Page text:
The details of his final flight are in a Combat Report found in Public Record Office Air 50/466. The action involved two Mosquitos of the Fighter Experimental Flight crewed by F/L P.S. Compton (RAF) with F/O S.P. Malloy plus F/O K.V. Panter (RAF, later awarded DSO) with Sharples.. The time of the action was 1700 to 1727 hours (approximately), south of Munich, Bad Aibling and Landau. Weather was clear in target area with visibility up to six miles. Report filed by Compton read as follows:

    GENERAL REPORT

    Two Mosquitos VI, FEF, Pilot No.1 F/L P.S. Compton, Navigator F/O S.F. Melloy; Pilot No.2, F/O K.V. Panter, Navigator F/O J.D. Sharples, DFC, RCAF, left Ford at 1015 hours on the 16th February 1945 for an advance base in France on a daylight Ranger to the Vienna area. Landed at Juvincourt 1125 hours and took off again at 1415 hours for the trip. This was altered to a ranger in the Linz area taking in Bad Aibling, Wels, Eferding and Straubing, as there had been trouble with long range drop tanks. Just south of Munich at 1630 hours whilst flying on a track from West to East, F/O P.S. Compton attacked and probably destroyed a truck carrying a large packing case and a camouflaged staff car which was seen to turn turtle.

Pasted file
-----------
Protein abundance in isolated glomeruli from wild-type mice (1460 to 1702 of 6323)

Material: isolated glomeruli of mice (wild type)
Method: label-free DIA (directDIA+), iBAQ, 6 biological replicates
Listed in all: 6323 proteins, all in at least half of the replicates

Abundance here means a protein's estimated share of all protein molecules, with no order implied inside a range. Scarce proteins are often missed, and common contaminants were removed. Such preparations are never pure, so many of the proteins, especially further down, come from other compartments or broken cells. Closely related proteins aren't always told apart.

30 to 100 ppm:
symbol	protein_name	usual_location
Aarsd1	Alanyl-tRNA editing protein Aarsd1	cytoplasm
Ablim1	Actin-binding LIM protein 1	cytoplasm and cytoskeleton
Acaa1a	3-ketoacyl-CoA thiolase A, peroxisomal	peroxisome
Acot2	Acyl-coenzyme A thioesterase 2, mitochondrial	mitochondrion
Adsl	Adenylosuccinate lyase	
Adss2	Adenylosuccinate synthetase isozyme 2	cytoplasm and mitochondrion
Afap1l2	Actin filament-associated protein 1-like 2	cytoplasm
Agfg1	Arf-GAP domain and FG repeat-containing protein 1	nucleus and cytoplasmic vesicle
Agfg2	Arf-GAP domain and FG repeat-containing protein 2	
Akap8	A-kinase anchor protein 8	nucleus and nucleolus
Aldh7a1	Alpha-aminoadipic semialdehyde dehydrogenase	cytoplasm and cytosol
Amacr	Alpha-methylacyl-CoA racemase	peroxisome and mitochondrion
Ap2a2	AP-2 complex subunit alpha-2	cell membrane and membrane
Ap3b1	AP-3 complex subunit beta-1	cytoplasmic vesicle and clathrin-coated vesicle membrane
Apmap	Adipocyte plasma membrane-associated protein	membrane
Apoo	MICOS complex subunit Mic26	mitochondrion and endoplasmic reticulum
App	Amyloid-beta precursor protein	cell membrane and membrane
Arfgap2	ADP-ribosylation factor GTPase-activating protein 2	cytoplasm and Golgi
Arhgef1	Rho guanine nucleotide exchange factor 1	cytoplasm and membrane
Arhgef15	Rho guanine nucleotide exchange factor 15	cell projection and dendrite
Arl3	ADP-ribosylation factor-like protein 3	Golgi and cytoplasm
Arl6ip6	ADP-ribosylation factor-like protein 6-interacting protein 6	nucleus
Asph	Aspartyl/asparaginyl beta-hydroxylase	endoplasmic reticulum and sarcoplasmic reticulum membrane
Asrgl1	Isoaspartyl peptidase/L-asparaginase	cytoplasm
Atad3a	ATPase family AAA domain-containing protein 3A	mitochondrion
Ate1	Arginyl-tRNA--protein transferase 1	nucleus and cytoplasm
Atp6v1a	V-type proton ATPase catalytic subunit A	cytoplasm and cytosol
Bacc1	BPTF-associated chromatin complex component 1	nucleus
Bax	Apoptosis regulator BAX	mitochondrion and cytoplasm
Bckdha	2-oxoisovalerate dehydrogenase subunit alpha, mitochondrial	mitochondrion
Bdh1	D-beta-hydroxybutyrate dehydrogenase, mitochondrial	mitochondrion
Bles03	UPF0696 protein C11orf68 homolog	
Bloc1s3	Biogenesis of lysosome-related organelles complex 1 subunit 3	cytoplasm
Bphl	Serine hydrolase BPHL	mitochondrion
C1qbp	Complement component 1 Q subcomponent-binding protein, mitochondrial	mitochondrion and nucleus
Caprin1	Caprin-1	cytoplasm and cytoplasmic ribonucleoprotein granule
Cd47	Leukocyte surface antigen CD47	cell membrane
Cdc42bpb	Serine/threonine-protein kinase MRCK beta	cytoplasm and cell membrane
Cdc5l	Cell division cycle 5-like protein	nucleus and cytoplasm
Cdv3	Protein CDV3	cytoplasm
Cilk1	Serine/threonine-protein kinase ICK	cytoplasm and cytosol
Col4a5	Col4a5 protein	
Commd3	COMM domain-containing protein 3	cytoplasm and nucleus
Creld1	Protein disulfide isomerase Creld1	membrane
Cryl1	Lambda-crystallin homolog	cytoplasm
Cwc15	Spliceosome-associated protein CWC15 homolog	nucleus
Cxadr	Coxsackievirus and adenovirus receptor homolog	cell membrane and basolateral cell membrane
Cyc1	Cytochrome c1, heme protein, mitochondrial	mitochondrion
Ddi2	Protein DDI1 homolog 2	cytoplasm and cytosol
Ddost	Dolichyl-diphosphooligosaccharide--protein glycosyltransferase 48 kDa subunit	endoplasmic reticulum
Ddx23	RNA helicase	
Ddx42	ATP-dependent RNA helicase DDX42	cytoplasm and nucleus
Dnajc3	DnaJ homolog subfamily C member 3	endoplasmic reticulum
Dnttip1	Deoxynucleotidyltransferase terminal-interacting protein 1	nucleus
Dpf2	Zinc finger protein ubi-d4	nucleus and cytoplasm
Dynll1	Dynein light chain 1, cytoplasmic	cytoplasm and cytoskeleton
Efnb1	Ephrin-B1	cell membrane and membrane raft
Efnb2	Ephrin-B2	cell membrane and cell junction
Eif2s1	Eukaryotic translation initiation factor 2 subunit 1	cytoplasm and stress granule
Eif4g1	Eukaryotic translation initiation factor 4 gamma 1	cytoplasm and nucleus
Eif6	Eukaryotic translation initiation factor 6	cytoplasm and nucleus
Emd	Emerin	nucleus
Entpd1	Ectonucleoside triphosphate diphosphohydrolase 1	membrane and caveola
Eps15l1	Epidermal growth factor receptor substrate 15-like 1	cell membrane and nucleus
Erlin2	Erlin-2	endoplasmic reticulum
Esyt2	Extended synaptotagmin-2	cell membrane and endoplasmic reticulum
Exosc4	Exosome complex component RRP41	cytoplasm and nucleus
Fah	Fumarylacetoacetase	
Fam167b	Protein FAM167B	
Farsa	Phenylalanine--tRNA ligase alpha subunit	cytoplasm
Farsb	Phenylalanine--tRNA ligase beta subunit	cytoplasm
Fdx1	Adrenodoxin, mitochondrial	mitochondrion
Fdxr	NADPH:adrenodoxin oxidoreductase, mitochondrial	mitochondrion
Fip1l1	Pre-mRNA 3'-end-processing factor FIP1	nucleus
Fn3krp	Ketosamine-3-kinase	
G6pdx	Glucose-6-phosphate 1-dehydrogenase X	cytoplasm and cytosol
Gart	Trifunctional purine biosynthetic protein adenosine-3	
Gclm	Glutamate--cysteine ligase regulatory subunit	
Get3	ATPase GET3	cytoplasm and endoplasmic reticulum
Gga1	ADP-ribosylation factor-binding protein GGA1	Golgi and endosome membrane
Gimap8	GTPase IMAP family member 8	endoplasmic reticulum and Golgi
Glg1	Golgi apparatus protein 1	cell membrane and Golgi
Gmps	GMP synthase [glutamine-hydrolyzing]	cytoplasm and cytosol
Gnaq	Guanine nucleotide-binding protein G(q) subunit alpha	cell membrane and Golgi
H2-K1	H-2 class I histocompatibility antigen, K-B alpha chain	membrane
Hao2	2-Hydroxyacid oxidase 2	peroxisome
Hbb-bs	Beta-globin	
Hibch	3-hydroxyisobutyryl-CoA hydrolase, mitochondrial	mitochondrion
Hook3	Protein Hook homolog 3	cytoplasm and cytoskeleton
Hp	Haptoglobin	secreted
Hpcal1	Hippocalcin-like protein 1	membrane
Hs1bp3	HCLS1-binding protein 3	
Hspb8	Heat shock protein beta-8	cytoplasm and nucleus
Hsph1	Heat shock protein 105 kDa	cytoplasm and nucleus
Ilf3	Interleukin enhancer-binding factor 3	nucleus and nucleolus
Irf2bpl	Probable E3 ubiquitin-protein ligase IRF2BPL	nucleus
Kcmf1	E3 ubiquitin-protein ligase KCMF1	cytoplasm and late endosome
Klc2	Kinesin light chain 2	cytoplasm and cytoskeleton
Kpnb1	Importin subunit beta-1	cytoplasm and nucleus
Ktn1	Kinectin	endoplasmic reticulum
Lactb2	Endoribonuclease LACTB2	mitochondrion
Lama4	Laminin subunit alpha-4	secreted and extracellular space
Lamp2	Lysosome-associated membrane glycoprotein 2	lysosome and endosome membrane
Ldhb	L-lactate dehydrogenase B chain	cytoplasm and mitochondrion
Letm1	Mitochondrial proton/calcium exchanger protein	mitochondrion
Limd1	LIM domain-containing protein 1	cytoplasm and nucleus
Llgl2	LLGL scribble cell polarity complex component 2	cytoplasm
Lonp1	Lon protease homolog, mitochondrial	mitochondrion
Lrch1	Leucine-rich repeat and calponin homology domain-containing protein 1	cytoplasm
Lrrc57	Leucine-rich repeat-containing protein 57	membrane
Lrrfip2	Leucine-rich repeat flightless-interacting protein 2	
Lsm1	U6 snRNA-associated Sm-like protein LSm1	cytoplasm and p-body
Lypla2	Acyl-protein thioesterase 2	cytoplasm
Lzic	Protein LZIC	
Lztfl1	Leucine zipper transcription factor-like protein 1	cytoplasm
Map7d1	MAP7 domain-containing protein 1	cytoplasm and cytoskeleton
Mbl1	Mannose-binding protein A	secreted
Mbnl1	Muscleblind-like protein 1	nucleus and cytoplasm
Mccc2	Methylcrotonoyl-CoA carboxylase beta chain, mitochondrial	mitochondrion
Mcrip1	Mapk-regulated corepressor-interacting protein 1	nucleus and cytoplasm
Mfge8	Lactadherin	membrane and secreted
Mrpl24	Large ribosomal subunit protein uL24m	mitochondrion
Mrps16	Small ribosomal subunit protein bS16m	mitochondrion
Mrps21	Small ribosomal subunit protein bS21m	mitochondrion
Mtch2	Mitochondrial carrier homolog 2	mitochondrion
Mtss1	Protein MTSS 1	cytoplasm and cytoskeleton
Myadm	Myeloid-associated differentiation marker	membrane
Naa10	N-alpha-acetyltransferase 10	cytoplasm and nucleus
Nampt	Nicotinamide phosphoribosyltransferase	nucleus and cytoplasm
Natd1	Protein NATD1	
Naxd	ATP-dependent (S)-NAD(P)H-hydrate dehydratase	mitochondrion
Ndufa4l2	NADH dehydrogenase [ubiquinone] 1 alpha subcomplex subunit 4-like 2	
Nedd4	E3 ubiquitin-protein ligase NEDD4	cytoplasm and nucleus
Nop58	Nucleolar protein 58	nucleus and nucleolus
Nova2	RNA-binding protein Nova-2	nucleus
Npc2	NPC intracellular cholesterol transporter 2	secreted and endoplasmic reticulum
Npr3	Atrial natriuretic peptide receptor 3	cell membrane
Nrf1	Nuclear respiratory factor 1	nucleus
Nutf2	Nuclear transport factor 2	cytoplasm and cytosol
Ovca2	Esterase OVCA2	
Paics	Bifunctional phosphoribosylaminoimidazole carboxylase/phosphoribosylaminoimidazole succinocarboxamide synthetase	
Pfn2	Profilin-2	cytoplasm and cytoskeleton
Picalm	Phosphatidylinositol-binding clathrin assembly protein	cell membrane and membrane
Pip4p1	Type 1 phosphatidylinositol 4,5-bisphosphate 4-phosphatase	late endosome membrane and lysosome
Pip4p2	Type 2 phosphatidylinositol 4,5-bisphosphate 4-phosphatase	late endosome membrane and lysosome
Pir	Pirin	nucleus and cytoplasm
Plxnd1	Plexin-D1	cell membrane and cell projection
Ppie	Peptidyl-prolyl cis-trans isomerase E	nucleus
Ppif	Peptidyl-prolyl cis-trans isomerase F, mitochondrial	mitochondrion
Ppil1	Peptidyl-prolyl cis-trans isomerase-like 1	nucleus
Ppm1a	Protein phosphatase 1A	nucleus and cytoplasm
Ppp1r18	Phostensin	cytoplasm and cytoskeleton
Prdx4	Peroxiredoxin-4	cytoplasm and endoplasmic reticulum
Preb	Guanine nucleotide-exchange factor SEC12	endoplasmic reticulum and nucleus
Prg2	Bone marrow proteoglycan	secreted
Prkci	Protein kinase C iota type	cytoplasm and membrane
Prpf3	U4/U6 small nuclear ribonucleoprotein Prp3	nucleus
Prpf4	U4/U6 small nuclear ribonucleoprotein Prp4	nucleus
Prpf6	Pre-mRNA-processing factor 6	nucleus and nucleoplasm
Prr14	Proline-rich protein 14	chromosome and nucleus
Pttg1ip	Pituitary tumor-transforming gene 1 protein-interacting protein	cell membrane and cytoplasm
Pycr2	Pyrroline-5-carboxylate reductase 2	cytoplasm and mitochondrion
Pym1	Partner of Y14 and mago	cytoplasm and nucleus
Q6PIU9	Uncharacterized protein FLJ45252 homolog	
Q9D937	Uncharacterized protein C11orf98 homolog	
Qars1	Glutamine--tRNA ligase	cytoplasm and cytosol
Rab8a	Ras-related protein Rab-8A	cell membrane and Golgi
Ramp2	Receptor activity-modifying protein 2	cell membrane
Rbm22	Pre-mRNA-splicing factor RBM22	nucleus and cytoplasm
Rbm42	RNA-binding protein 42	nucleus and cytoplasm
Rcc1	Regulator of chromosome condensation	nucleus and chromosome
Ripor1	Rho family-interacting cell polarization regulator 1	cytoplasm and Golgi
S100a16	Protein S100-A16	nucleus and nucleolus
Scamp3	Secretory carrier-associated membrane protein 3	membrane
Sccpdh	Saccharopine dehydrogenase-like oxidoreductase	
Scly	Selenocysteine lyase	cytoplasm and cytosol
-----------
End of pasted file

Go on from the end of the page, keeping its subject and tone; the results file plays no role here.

F/L Compton states:-